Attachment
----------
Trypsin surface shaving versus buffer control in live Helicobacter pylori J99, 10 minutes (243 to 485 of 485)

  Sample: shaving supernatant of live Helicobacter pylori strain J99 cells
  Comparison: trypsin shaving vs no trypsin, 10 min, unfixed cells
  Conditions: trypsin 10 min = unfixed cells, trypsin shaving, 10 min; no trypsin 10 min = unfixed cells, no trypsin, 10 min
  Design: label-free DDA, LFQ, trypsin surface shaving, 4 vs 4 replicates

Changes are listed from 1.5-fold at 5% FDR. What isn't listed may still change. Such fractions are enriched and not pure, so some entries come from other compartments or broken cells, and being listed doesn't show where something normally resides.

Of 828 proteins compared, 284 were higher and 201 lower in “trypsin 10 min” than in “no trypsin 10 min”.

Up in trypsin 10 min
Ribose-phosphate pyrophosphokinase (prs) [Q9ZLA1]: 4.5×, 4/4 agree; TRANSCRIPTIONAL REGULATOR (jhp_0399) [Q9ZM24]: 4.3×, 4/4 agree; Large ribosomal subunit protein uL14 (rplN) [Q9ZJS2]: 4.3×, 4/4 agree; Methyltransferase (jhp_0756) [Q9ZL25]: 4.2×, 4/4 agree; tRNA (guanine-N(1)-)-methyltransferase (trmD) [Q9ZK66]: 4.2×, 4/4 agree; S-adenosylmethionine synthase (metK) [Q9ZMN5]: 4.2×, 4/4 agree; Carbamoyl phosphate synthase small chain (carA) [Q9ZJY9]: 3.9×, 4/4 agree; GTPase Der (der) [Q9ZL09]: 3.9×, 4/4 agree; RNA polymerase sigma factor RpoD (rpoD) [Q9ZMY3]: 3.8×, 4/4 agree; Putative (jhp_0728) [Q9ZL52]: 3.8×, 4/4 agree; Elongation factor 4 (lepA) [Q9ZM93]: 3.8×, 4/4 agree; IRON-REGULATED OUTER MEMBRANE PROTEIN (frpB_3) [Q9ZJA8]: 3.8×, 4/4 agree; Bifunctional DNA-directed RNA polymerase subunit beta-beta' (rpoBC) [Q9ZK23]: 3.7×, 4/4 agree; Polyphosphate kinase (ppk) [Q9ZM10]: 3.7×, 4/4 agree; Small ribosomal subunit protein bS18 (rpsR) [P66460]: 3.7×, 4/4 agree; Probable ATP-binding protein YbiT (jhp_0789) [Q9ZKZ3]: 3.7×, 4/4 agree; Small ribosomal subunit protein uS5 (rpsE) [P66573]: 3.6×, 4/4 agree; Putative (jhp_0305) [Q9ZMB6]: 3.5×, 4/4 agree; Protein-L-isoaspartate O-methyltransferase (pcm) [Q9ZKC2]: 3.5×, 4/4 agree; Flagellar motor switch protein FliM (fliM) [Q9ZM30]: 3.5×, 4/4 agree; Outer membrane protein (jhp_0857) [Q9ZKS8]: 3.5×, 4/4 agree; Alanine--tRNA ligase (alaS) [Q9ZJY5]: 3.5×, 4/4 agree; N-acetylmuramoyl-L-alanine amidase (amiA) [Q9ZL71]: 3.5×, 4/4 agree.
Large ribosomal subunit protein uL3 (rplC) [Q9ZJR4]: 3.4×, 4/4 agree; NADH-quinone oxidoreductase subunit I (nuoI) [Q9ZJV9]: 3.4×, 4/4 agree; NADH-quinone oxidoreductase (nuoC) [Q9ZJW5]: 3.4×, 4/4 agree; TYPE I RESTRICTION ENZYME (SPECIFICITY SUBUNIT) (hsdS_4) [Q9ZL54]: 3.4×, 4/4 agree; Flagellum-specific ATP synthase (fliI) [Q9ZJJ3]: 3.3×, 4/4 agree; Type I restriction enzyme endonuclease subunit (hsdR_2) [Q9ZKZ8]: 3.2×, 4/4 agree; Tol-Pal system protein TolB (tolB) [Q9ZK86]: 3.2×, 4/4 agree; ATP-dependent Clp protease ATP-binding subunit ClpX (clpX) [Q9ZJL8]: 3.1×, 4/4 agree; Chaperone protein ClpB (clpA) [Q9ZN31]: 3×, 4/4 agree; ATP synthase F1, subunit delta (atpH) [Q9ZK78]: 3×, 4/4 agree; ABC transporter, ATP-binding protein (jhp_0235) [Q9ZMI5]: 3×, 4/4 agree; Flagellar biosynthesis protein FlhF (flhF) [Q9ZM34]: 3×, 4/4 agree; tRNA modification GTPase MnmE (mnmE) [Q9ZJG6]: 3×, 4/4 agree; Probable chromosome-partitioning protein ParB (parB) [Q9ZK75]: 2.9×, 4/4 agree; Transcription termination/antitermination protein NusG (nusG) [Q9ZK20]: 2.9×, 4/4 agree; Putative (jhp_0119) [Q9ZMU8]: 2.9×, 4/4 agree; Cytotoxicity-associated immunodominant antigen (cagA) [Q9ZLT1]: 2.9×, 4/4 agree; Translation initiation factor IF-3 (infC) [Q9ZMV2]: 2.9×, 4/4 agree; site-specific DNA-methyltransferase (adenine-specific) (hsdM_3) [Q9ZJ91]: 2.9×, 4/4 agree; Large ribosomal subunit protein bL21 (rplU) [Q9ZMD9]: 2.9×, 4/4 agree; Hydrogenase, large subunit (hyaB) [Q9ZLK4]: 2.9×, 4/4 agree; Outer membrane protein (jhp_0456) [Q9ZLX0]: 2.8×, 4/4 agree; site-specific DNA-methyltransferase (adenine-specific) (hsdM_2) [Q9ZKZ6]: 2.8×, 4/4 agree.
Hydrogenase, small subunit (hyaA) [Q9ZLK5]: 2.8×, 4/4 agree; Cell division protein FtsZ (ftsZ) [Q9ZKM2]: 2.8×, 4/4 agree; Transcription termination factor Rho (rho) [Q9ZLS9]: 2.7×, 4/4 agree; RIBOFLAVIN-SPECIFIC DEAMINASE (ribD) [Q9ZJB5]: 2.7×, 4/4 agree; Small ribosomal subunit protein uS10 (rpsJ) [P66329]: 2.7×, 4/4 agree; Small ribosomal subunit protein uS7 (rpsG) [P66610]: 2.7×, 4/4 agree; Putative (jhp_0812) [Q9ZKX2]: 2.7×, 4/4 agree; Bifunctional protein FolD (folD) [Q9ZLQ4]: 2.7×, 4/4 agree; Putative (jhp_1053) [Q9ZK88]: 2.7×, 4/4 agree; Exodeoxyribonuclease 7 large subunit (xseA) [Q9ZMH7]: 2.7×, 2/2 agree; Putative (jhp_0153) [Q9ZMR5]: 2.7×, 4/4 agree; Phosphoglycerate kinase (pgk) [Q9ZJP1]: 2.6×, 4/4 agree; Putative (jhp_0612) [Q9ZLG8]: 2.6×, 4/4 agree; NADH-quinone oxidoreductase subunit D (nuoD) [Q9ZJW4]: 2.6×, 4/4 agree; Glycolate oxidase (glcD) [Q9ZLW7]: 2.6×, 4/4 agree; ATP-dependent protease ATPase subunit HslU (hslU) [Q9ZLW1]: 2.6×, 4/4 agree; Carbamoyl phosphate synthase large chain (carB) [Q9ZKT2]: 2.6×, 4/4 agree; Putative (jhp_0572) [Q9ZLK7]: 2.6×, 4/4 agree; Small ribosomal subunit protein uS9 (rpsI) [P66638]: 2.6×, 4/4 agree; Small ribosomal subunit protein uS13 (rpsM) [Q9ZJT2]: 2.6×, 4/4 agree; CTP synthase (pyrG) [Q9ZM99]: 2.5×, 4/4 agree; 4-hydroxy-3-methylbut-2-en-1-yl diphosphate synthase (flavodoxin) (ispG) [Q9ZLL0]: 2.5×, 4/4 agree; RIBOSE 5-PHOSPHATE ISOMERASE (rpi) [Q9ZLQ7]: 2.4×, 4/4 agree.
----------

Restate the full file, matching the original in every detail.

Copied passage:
Trypsin surface shaving versus buffer control in live Helicobacter pylori J99, 10 minutes (243 to 485 of 485)

  Sample: shaving supernatant of live Helicobacter pylori strain J99 cells
  Comparison: trypsin shaving vs no trypsin, 10 min, unfixed cells
  Conditions: trypsin 10 min = unfixed cells, trypsin shaving, 10 min; no trypsin 10 min = unfixed cells, no trypsin, 10 min
  Design: label-free DDA, LFQ, trypsin surface shaving, 4 vs 4 replicates

Changes are listed from 1.5-fold at 5% FDR. What isn't listed may still change. Such fractions are enriched and not pure, so some entries come from other compartments or broken cells, and being listed doesn't show where something normally resides.

Of 828 proteins compared, 284 were higher and 201 lower in “trypsin 10 min” than in “no trypsin 10 min”.

Up in trypsin 10 min
Ribose-phosphate pyrophosphokinase (prs) [Q9ZLA1]: 4.5×, 4/4 agree; TRANSCRIPTIONAL REGULATOR (jhp_0399) [Q9ZM24]: 4.3×, 4/4 agree; Large ribosomal subunit protein uL14 (rplN) [Q9ZJS2]: 4.3×, 4/4 agree; Methyltransferase (jhp_0756) [Q9ZL25]: 4.2×, 4/4 agree; tRNA (guanine-N(1)-)-methyltransferase (trmD) [Q9ZK66]: 4.2×, 4/4 agree; S-adenosylmethionine synthase (metK) [Q9ZMN5]: 4.2×, 4/4 agree; Carbamoyl phosphate synthase small chain (carA) [Q9ZJY9]: 3.9×, 4/4 agree; GTPase Der (der) [Q9ZL09]: 3.9×, 4/4 agree; RNA polymerase sigma factor RpoD (rpoD) [Q9ZMY3]: 3.8×, 4/4 agree; Putative (jhp_0728) [Q9ZL52]: 3.8×, 4/4 agree; Elongation factor 4 (lepA) [Q9ZM93]: 3.8×, 4/4 agree; IRON-REGULATED OUTER MEMBRANE PROTEIN (frpB_3) [Q9ZJA8]: 3.8×, 4/4 agree; Bifunctional DNA-directed RNA polymerase subunit beta-beta' (rpoBC) [Q9ZK23]: 3.7×, 4/4 agree; Polyphosphate kinase (ppk) [Q9ZM10]: 3.7×, 4/4 agree; Small ribosomal subunit protein bS18 (rpsR) [P66460]: 3.7×, 4/4 agree; Probable ATP-binding protein YbiT (jhp_0789) [Q9ZKZ3]: 3.7×, 4/4 agree; Small ribosomal subunit protein uS5 (rpsE) [P66573]: 3.6×, 4/4 agree; Putative (jhp_0305) [Q9ZMB6]: 3.5×, 4/4 agree; Protein-L-isoaspartate O-methyltransferase (pcm) [Q9ZKC2]: 3.5×, 4/4 agree; Flagellar motor switch protein FliM (fliM) [Q9ZM30]: 3.5×, 4/4 agree; Outer membrane protein (jhp_0857) [Q9ZKS8]: 3.5×, 4/4 agree; Alanine--tRNA ligase (alaS) [Q9ZJY5]: 3.5×, 4/4 agree; N-acetylmuramoyl-L-alanine amidase (amiA) [Q9ZL71]: 3.5×, 4/4 agree.
Large ribosomal subunit protein uL3 (rplC) [Q9ZJR4]: 3.4×, 4/4 agree; NADH-quinone oxidoreductase subunit I (nuoI) [Q9ZJV9]: 3.4×, 4/4 agree; NADH-quinone oxidoreductase (nuoC) [Q9ZJW5]: 3.4×, 4/4 agree; TYPE I RESTRICTION ENZYME (SPECIFICITY SUBUNIT) (hsdS_4) [Q9ZL54]: 3.4×, 4/4 agree; Flagellum-specific ATP synthase (fliI) [Q9ZJJ3]: 3.3×, 4/4 agree; Type I restriction enzyme endonuclease subunit (hsdR_2) [Q9ZKZ8]: 3.2×, 4/4 agree; Tol-Pal system protein TolB (tolB) [Q9ZK86]: 3.2×, 4/4 agree; ATP-dependent Clp protease ATP-binding subunit ClpX (clpX) [Q9ZJL8]: 3.1×, 4/4 agree; Chaperone protein ClpB (clpA) [Q9ZN31]: 3×, 4/4 agree; ATP synthase F1, subunit delta (atpH) [Q9ZK78]: 3×, 4/4 agree; ABC transporter, ATP-binding protein (jhp_0235) [Q9ZMI5]: 3×, 4/4 agree; Flagellar biosynthesis protein FlhF (flhF) [Q9ZM34]: 3×, 4/4 agree; tRNA modification GTPase MnmE (mnmE) [Q9ZJG6]: 3×, 4/4 agree; Probable chromosome-partitioning protein ParB (parB) [Q9ZK75]: 2.9×, 4/4 agree; Transcription termination/antitermination protein NusG (nusG) [Q9ZK20]: 2.9×, 4/4 agree; Putative (jhp_0119) [Q9ZMU8]: 2.9×, 4/4 agree; Cytotoxicity-associated immunodominant antigen (cagA) [Q9ZLT1]: 2.9×, 4/4 agree; Translation initiation factor IF-3 (infC) [Q9ZMV2]: 2.9×, 4/4 agree; site-specific DNA-methyltransferase (adenine-specific) (hsdM_3) [Q9ZJ91]: 2.9×, 4/4 agree; Large ribosomal subunit protein bL21 (rplU) [Q9ZMD9]: 2.9×, 4/4 agree; Hydrogenase, large subunit (hyaB) [Q9ZLK4]: 2.9×, 4/4 agree; Outer membrane protein (jhp_0456) [Q9ZLX0]: 2.8×, 4/4 agree; site-specific DNA-methyltransferase (adenine-specific) (hsdM_2) [Q9ZKZ6]: 2.8×, 4/4 agree.
Hydrogenase, small subunit (hyaA) [Q9ZLK5]: 2.8×, 4/4 agree; Cell division protein FtsZ (ftsZ) [Q9ZKM2]: 2.8×, 4/4 agree; Transcription termination factor Rho (rho) [Q9ZLS9]: 2.7×, 4/4 agree; RIBOFLAVIN-SPECIFIC DEAMINASE (ribD) [Q9ZJB5]: 2.7×, 4/4 agree; Small ribosomal subunit protein uS10 (rpsJ) [P66329]: 2.7×, 4/4 agree; Small ribosomal subunit protein uS7 (rpsG) [P66610]: 2.7×, 4/4 agree; Putative (jhp_0812) [Q9ZKX2]: 2.7×, 4/4 agree; Bifunctional protein FolD (folD) [Q9ZLQ4]: 2.7×, 4/4 agree; Putative (jhp_1053) [Q9ZK88]: 2.7×, 4/4 agree; Exodeoxyribonuclease 7 large subunit (xseA) [Q9ZMH7]: 2.7×, 2/2 agree; Putative (jhp_0153) [Q9ZMR5]: 2.7×, 4/4 agree; Phosphoglycerate kinase (pgk) [Q9ZJP1]: 2.6×, 4/4 agree; Putative (jhp_0612) [Q9ZLG8]: 2.6×, 4/4 agree; NADH-quinone oxidoreductase subunit D (nuoD) [Q9ZJW4]: 2.6×, 4/4 agree; Glycolate oxidase (glcD) [Q9ZLW7]: 2.6×, 4/4 agree; ATP-dependent protease ATPase subunit HslU (hslU) [Q9ZLW1]: 2.6×, 4/4 agree; Carbamoyl phosphate synthase large chain (carB) [Q9ZKT2]: 2.6×, 4/4 agree; Putative (jhp_0572) [Q9ZLK7]: 2.6×, 4/4 agree; Small ribosomal subunit protein uS9 (rpsI) [P66638]: 2.6×, 4/4 agree; Small ribosomal subunit protein uS13 (rpsM) [Q9ZJT2]: 2.6×, 4/4 agree; CTP synthase (pyrG) [Q9ZM99]: 2.5×, 4/4 agree; 4-hydroxy-3-methylbut-2-en-1-yl diphosphate synthase (flavodoxin) (ispG) [Q9ZLL0]: 2.5×, 4/4 agree; RIBOSE 5-PHOSPHATE ISOMERASE (rpi) [Q9ZLQ7]: 2.4×, 4/4 agree.